Why Choosing Niche Almost Killed My Creativity

In the world of marketing, there is a golden path that claims that we should first choose a niche to focus on and follow up. This approach, from personal experience, supports a certain rigidity and does not take into account developments over time. In the same way, I decided to focus only on aspiring women filmmakers, because I also spent most of my time shooting all of my artistic activities. However, I threw myself into a steep cliff that ended in burnout because it drew me in different directions as I started to rediscover different mediums.

My perfectionism was the biggest obstacle because I wanted to write perfect articles about filmmaking, so I wrote a few and in very impersonal ways. This resulted in a stagnant website.

As nature itself lives, even if we sometimes get lost, the evolution over time is endless. I found that I wanted to talk about art in a slightly different way, which was always closer to me. It mostly touches on a certain timelessness and truth hidden in nature, but I really don’t want to define that either.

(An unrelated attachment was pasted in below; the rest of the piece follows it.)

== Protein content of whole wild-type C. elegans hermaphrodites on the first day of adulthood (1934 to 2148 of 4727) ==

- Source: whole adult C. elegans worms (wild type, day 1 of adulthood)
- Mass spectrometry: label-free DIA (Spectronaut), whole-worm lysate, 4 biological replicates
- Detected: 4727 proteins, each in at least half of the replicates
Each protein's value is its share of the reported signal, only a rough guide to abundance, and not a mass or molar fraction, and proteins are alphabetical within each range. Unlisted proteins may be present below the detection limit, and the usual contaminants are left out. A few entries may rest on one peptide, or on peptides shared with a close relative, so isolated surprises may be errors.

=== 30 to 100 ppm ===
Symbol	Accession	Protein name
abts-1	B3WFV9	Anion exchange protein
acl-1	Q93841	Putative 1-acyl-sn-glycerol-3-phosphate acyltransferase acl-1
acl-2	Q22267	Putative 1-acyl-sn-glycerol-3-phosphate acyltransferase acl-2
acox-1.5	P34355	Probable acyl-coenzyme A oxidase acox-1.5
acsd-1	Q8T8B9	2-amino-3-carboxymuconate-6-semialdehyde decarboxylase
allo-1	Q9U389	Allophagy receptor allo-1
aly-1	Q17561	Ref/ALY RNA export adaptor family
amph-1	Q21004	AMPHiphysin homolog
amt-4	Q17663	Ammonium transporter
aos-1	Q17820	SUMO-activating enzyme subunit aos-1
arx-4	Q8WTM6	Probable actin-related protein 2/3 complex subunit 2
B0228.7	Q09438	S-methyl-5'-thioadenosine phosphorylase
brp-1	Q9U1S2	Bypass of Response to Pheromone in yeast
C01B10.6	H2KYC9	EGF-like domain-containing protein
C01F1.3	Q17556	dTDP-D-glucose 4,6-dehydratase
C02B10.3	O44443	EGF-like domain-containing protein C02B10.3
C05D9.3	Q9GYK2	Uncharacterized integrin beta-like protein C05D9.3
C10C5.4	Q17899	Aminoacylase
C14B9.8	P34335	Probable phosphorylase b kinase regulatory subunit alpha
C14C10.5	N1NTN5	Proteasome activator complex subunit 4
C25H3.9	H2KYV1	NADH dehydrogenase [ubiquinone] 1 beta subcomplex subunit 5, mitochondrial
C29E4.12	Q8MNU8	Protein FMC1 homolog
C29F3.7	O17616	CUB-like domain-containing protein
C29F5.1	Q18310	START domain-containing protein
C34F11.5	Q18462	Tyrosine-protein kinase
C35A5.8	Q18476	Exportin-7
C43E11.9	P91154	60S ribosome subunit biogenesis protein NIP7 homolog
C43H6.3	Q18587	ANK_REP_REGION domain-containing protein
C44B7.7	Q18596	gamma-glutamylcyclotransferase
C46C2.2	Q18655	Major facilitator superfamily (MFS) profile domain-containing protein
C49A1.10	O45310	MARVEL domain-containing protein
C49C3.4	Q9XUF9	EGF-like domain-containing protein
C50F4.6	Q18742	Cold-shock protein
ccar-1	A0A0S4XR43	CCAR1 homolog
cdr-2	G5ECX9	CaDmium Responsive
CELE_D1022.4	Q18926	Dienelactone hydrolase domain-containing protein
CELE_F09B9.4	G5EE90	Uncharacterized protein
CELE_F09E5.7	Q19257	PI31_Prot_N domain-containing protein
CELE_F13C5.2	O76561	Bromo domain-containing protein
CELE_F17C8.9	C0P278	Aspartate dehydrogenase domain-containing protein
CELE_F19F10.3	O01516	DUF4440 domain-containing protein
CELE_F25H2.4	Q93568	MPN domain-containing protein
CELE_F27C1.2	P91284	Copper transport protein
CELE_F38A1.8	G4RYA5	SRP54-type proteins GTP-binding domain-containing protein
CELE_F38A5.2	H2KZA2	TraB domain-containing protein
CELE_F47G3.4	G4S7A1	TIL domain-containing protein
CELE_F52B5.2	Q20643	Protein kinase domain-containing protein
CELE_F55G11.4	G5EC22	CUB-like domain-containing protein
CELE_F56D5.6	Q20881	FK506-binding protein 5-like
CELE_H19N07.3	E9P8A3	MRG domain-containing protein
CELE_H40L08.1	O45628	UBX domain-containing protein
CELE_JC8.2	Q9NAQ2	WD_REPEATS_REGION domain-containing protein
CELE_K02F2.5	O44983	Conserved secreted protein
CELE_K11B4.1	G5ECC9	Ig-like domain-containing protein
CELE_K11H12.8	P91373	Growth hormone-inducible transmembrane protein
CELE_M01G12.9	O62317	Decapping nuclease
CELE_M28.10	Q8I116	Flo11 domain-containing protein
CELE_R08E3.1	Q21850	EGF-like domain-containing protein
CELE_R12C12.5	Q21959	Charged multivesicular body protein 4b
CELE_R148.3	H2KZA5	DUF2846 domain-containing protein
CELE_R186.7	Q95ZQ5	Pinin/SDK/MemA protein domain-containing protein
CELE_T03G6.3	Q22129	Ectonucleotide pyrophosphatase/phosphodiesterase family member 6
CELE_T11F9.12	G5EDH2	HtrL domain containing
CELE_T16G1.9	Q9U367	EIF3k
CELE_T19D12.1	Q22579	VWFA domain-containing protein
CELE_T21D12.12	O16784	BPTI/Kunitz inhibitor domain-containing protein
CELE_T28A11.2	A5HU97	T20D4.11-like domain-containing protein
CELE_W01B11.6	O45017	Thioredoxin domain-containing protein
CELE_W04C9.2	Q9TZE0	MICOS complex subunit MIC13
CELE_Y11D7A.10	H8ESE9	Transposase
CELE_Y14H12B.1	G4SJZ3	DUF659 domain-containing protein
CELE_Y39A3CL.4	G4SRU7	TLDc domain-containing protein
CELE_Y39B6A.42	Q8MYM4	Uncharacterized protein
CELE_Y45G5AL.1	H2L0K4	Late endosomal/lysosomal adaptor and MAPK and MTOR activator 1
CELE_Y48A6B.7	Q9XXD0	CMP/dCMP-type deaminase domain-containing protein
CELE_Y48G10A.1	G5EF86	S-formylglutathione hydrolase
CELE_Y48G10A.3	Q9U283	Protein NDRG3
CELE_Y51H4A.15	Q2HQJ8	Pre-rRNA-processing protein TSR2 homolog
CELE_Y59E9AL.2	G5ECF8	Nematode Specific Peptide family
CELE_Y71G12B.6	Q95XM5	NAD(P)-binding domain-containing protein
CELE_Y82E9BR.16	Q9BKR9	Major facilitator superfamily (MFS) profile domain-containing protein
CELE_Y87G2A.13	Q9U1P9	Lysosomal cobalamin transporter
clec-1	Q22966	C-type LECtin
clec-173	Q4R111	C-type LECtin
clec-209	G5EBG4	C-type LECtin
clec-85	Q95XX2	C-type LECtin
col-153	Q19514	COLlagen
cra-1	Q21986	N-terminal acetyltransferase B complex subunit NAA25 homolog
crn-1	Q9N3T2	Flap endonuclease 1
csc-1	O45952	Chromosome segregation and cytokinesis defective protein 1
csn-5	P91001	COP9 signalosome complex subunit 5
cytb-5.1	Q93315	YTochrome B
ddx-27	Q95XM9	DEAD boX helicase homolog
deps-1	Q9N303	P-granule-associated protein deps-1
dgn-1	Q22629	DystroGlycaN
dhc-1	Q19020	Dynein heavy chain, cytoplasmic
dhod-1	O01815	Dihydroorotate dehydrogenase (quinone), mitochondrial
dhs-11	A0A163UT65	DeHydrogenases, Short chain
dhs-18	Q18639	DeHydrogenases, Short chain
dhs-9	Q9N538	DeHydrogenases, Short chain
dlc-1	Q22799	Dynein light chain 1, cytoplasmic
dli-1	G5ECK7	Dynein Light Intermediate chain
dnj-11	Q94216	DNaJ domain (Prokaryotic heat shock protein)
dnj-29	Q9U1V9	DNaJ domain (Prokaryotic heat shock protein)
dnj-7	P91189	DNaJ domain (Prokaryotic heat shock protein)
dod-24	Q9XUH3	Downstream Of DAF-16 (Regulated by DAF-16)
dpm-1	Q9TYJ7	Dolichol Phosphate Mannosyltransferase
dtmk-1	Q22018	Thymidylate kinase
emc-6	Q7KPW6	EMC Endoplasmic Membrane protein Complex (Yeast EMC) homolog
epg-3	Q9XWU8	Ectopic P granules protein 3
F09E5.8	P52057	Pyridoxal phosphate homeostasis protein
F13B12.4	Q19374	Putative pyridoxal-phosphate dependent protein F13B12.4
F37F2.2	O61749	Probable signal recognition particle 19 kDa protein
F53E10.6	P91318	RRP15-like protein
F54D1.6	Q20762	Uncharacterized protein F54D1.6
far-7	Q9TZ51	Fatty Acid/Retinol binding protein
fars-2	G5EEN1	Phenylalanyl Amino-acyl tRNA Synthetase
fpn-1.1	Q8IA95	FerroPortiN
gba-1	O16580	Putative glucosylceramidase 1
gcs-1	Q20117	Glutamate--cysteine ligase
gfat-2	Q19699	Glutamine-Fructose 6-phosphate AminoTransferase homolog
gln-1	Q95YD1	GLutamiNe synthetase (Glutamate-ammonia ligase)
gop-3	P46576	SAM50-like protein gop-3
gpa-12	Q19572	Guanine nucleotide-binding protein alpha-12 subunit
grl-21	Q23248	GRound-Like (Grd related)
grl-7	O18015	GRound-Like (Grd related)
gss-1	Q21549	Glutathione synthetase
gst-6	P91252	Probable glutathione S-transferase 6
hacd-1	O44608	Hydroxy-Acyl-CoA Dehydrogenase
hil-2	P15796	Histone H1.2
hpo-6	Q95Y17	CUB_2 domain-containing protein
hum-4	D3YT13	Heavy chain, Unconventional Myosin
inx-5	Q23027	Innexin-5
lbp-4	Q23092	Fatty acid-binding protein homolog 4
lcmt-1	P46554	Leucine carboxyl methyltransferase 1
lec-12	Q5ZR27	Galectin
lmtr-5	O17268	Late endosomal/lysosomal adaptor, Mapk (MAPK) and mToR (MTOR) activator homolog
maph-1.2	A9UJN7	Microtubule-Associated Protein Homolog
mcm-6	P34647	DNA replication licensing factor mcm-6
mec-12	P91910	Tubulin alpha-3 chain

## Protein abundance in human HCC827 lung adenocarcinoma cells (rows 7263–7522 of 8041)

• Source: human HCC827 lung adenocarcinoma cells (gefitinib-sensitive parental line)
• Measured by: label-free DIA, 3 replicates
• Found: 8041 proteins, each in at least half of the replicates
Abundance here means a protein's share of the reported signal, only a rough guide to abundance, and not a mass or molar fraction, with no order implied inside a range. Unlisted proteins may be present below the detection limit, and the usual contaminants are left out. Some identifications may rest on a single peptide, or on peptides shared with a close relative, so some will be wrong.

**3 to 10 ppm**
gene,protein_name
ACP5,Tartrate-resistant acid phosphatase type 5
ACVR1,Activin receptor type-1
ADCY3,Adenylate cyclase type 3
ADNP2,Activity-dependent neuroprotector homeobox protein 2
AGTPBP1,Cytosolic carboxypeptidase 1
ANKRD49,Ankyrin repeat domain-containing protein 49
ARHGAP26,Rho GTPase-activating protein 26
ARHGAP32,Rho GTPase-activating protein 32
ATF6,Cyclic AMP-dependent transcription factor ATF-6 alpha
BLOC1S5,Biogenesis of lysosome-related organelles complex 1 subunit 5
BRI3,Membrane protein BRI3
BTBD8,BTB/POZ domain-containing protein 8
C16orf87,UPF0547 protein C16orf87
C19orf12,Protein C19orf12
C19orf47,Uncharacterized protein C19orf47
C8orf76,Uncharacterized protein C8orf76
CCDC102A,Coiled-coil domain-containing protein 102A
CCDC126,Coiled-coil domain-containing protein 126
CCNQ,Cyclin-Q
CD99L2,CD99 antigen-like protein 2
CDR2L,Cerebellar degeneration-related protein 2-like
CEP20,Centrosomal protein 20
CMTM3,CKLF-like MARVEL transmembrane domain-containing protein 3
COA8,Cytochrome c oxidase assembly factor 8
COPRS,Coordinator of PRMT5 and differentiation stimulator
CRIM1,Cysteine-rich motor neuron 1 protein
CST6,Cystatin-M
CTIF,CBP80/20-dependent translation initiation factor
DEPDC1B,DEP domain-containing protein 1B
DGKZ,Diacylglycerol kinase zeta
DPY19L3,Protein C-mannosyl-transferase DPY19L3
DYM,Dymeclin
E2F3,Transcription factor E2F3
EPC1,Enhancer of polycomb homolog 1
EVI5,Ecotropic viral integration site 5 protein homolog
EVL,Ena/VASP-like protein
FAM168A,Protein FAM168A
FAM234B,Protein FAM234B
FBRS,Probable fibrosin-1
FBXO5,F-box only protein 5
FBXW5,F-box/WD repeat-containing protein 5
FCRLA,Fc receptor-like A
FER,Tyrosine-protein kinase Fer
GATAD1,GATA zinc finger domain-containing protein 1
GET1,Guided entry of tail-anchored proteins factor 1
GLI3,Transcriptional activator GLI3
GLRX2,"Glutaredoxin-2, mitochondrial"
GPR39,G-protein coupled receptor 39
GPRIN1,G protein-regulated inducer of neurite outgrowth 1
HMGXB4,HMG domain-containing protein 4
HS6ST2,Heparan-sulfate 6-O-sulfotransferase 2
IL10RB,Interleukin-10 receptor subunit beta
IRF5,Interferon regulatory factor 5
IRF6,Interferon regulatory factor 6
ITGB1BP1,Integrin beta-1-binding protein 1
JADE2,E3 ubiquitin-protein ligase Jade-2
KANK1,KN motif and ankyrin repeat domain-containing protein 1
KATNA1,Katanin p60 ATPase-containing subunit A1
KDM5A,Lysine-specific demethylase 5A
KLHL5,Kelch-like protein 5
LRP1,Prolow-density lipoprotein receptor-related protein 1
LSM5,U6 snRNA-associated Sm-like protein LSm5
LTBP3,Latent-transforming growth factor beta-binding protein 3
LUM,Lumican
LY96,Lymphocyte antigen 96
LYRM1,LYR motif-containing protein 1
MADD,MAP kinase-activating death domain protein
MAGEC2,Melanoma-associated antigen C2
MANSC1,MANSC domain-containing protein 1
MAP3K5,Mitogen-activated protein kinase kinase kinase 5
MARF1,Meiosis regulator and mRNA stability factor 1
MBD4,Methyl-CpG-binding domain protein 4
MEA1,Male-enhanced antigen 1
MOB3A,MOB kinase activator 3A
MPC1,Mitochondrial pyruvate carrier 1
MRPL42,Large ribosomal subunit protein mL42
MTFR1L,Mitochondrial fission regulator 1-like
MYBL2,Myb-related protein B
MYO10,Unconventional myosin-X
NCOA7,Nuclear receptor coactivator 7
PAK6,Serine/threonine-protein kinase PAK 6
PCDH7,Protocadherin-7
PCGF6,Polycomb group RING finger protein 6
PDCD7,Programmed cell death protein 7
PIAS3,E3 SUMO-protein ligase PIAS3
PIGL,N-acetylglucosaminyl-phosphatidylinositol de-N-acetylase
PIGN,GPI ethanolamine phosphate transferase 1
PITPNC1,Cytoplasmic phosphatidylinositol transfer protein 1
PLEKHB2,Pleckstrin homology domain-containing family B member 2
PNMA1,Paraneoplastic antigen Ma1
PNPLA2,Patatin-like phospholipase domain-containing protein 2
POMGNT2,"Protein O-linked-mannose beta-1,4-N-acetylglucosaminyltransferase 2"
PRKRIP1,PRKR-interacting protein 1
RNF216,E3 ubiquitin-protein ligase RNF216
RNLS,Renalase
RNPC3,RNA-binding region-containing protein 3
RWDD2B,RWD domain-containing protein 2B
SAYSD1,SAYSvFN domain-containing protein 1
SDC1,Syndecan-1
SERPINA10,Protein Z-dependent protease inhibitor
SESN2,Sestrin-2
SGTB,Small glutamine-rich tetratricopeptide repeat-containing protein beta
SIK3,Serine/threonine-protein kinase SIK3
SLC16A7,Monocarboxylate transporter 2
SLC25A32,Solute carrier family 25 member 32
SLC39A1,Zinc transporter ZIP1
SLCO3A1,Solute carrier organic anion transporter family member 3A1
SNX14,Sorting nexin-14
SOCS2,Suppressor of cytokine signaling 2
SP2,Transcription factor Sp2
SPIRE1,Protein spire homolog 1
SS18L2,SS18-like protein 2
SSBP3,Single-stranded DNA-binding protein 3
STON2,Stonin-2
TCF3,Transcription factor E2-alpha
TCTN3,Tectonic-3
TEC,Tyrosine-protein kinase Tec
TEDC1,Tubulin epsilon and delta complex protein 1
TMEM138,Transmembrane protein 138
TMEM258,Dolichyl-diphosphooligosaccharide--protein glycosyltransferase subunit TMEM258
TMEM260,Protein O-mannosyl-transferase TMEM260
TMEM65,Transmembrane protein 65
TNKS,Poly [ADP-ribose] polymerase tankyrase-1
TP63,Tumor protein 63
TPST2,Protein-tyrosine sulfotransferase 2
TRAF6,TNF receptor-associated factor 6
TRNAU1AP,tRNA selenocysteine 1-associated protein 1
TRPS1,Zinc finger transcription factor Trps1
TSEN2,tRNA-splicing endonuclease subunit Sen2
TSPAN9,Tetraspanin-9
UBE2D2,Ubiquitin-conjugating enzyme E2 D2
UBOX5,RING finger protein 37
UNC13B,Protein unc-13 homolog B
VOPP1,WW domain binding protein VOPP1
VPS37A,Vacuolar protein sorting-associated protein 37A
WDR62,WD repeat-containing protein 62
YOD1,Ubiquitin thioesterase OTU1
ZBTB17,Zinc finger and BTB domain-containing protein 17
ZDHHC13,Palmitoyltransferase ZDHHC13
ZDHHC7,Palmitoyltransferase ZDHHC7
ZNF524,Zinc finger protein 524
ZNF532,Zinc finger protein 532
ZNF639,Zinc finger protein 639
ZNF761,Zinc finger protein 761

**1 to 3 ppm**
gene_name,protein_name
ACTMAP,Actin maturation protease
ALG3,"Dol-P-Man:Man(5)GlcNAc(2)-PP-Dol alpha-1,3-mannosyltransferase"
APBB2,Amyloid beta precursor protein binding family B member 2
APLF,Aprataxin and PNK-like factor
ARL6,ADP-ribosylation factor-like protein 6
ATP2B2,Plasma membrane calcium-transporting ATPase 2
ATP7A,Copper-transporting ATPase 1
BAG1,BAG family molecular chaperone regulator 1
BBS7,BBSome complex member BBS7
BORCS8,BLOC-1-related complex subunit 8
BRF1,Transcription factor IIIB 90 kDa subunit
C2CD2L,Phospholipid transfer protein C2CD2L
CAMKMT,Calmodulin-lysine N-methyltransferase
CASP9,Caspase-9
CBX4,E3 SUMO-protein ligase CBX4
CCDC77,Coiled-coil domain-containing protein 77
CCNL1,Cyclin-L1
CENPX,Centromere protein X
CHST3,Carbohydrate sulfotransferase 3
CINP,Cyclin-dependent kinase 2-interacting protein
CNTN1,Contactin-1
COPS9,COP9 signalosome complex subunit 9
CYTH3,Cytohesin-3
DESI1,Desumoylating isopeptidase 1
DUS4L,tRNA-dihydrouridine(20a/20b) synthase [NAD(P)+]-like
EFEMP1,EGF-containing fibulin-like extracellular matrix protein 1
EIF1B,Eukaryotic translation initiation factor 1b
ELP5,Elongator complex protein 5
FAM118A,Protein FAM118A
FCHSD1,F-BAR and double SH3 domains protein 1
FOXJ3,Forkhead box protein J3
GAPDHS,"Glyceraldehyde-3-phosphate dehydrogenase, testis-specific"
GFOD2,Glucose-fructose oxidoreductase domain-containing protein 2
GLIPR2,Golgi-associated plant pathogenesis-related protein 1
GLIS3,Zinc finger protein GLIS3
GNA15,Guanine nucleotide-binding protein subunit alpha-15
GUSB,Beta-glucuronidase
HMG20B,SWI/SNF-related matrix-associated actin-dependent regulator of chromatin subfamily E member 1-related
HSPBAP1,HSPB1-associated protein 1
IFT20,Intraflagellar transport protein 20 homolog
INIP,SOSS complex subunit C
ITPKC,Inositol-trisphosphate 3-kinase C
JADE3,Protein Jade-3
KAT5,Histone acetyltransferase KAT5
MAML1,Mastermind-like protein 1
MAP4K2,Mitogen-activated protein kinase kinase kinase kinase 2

I divided the contributions into three categories:




There are three areas that are wide enough for me to apply a range of topics from sustainability in art, technology to our unconsciousness in art, and everything in between.

As usual, I came across an article just in time by George Kao, which helps small businesses, to run an authentic business that goes against mainstream thinking.

In conclusion, I would like to say: listen to what your inner feeling tells you, even though it does not make sense, it will take us in the right direction. Kim Eng (Eckhart Tolle’s wife) talks nicely about it. I deceived my inner voice and it still brought me back to where it was meant to be after a year. It is much easier to get into a state of flow and I enjoy my work because I do not make such a big claim that I have to succeed.

On Key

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